LCK - Gen.G vs. Griffin

“But Jared,” you may be saying to yourself, “How can a team that’s only just entered the LCK really be said to have a rivalry with anyone?” Well, dear reader, that’s because they’re just that damn good, that’s why. Griffin’s absolute scorching entrance into the LCK (and the world's) psyche is very much like another team's: Cloud 9, when they entered the NA LCs. They’ve completely shaken up an already wild LCK and asserted themselves not just as a team to beat, but the team to beat. That’s right, with KT Rolster, SKT, KingZone, and Afreeca, it’s the newcomers with a list of rookies that is making waves and sitting pretty on top of the standings.

Griffin League of Legends

Gen.G, on the other hand, are coming off an absolute atrocious Spring Split, only to make a slight roster tweak with Song "Fly" Yong-jun replacing struggling Worlds Champion Lee "Crown" Min-ho in the Mid lane. They are on a warpath to remind the LCK that they’re World Champions and, ultimately, relevant again. Coming back from a complete juxtaposition of “World Champions” to “In Question,” Gen.G have looked a different beast than even their old selves. But, most importantly, they’ve made the steady climb back to the top in a chaotic split. The top of the pack has never been fiercer, and against the newcomers, one of the oldest group of players (albeit, an also very new organization) are looking to assert themselves.

The showdown between these two means a lot for both organizations. For Griffin, it’s just another notch on their list of LCK heavyweights to knock down (again.) In a thrilling three game series, Griffin took another win on their way to stamping their logo at the very front of all discussion around the LCK. They’ve only had a losing record now to KT Rolster, but in the second round of competition the young team will need to assert themselves as legitimate threats and not peter off. For Gen.G, it’s putting the new kids in their place and reminding the world that they’re still World Champions. KT Rolster have asserted themselves as a strong team this split because they’ve beaten Griffin now twice. If Gen.G can join the small amount of teams that have won against Griffin, that’ll put their fans at ease.

LPL - Invictus Gaming vs. EDward Gaming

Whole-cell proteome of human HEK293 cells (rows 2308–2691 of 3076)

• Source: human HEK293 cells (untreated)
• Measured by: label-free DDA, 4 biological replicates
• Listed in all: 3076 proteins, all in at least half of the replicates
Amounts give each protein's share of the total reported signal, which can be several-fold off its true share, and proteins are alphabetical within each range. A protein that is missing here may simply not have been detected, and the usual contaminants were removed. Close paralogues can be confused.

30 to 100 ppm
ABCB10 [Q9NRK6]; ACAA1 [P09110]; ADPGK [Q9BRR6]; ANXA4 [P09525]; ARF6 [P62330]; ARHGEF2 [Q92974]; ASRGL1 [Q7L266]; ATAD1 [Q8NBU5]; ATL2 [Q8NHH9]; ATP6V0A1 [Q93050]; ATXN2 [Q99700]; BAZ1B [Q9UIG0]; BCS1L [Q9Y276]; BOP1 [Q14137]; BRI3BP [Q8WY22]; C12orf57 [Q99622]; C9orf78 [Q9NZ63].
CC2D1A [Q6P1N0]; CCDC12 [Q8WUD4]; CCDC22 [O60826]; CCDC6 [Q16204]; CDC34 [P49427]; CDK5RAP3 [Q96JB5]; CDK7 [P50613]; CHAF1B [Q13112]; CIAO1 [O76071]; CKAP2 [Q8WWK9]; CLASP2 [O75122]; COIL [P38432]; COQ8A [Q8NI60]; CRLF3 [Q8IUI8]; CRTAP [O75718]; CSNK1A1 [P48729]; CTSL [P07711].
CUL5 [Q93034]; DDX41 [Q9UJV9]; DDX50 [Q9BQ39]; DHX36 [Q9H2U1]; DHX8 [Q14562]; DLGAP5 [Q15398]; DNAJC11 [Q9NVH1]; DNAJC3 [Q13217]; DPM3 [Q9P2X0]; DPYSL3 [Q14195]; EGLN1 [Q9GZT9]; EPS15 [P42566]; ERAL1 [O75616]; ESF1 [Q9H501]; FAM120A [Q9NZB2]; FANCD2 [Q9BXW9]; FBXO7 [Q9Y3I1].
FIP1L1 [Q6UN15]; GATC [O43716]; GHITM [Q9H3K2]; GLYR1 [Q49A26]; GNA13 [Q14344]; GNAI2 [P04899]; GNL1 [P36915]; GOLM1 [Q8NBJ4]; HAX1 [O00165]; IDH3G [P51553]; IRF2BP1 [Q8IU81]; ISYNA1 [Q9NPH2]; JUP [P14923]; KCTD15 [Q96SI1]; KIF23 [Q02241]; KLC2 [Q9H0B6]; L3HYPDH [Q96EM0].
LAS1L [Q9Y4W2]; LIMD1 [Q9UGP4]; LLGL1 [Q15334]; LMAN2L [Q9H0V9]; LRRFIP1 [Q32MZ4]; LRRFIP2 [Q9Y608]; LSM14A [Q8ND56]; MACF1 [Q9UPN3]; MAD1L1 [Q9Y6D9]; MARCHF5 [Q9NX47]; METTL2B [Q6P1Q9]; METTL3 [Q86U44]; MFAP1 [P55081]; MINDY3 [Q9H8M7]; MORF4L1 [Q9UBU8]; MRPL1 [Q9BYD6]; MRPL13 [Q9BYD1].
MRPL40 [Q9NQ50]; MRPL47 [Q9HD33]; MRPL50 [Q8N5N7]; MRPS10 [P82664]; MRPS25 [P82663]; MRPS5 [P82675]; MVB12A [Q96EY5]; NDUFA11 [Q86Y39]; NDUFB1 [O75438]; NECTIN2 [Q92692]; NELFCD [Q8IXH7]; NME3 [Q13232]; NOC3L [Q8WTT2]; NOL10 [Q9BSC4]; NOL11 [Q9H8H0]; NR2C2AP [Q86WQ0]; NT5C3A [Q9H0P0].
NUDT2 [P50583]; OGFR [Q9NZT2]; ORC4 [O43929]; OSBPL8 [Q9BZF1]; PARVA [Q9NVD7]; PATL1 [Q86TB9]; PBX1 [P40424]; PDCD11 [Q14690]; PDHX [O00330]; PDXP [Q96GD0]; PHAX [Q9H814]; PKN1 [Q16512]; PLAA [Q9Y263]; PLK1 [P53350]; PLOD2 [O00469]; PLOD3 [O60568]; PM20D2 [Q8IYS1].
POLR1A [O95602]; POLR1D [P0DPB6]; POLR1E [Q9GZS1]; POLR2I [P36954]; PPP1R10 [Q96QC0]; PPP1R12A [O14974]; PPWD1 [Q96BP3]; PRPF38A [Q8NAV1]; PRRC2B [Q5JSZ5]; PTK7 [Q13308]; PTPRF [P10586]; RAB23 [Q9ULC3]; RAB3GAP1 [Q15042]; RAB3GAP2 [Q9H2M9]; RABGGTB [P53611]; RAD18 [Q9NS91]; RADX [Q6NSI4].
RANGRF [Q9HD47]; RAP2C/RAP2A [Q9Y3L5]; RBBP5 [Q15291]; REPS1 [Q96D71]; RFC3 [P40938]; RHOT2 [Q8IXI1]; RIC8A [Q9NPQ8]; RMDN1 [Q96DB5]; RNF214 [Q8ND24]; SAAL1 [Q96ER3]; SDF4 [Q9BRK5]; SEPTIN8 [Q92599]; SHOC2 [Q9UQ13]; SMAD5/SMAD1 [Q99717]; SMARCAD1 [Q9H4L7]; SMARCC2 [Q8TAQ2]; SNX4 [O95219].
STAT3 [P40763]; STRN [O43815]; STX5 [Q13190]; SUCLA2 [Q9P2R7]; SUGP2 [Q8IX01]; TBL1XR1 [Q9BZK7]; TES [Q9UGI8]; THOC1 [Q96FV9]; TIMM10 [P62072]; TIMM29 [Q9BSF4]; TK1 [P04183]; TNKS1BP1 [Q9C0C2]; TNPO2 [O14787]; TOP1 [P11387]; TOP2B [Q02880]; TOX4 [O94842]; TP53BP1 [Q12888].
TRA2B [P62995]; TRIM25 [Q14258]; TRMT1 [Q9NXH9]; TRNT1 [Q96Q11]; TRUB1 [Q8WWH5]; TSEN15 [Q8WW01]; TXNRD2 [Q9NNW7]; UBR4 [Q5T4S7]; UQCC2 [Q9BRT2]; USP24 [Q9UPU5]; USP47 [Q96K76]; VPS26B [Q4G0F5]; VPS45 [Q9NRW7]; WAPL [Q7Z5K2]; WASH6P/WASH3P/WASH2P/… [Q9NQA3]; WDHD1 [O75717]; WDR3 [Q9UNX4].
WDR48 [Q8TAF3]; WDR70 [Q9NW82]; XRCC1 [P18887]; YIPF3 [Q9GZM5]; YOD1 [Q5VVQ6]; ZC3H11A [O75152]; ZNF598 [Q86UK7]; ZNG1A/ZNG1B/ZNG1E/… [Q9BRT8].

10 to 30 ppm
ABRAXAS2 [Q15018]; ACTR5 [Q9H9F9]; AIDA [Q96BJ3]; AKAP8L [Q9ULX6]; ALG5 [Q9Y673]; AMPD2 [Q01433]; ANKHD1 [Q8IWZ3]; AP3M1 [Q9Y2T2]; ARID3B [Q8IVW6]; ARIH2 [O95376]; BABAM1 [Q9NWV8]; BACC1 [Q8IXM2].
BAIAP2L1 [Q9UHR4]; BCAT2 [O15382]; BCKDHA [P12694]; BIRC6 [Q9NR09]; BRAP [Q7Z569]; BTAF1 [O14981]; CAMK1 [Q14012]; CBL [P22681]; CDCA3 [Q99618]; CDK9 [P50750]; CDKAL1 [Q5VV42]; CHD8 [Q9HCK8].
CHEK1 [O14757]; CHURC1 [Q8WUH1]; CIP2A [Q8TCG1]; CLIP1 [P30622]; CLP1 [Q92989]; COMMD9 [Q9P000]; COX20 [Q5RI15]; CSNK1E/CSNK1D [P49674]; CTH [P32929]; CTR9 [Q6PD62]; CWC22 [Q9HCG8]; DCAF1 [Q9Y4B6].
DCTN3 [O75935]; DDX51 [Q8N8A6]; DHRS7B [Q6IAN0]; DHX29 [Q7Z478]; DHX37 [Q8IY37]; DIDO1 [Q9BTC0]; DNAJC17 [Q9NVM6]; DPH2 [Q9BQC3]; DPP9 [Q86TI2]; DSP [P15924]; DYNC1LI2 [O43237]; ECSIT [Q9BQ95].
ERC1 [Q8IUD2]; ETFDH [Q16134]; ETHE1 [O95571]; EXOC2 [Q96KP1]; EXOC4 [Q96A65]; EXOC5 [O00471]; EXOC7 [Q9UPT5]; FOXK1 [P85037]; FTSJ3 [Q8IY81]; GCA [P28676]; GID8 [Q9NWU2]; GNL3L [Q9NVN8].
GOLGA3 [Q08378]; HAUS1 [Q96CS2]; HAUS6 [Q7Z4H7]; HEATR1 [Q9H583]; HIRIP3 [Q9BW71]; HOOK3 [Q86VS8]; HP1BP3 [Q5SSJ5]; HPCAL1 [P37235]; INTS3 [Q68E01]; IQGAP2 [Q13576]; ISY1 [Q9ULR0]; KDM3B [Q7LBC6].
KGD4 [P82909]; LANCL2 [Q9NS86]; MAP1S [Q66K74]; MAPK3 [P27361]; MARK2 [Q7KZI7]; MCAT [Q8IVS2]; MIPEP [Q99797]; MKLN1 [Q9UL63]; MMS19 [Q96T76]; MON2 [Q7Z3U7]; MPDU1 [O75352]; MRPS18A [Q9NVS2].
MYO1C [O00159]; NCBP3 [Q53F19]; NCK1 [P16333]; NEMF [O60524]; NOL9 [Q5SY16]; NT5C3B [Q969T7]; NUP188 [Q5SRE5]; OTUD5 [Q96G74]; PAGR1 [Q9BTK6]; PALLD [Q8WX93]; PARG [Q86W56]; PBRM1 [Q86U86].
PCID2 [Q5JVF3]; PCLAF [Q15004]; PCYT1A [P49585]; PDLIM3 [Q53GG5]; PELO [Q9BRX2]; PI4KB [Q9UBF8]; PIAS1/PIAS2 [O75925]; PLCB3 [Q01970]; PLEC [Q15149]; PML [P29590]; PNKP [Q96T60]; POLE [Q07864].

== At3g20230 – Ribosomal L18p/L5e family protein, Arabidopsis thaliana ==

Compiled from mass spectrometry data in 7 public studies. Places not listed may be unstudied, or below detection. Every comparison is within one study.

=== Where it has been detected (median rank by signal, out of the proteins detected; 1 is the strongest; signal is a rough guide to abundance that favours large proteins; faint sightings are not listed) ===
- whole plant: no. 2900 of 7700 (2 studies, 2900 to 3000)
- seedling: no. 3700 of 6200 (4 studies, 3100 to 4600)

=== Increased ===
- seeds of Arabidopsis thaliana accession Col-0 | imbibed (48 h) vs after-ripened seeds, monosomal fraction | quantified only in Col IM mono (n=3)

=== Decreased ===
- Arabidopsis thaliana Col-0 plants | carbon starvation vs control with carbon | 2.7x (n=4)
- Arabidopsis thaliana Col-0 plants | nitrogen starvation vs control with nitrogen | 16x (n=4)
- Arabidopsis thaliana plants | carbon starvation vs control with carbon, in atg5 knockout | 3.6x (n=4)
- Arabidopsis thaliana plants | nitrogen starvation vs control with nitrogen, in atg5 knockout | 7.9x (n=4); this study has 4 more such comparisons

While not as storied and historical as the EDG vs. RNG or WE matchup, there’s plenty enough of rivalry to be had between these two organizations to make up for that. IG absolutely demolished the regular split last split, almost going undefeated, losing once to Royal Never Give Up. They were all but assured a place at MSI by many critics, even with last minute injury to star Top laner Kang "TheShy" Seung-lok. That story’s been told, and the team went down to the only roster that beat them in the regular split: RNG.

EDward Gaming aren’t used to losing in the LPL. They may not be the absolute dominantance in the regular split like iG were this Spring, but they’ve managed to walk away from many a finals appearance with the win (and the trophy.) The beef between the cross conference teams is more about iG stealing the show from an otherwise spectacular split by EDG themselves. Both share, too, in the tragic loss to RNG and finding themselves watching MSI from their home bases.

Edward Gaming Rift Rivals Week 6

EDG vs. iG is most interesting because of their recent history. IG were complete tyrants in Spring, with some outstanding play from rookie player Yu "JackeyLove" Wen-Bo. EDG, similarly, had a good Spring once the hole was filled that was Jungler Ming "Clearlove" Kai stepping aside to practice and allow Chen "Haro" Wen-Lin. The focal point was also their ADC role, with Hu "iBoy" Xian-Zhao showing up immensely throughout a split and meta that was heavily ADC centric. While the ADC role is considerably weaker than it was in the Spring split, bearing that in mind this match is still enough of a rivalry to follow: both are the hungry youth chasing after the great Jian "Uzi" Zi-Hao. Both JackeyLove and iBoy are heralded as the next generation of Chinese ADC talent, which is saying a lot given the regions immense talent in that role. The two youngsters and their teams tussle then, not just for the wins and placement on the standings, but to assert themselves as the direct competitors to RNG who have shot to the very top of manys Power Rankings.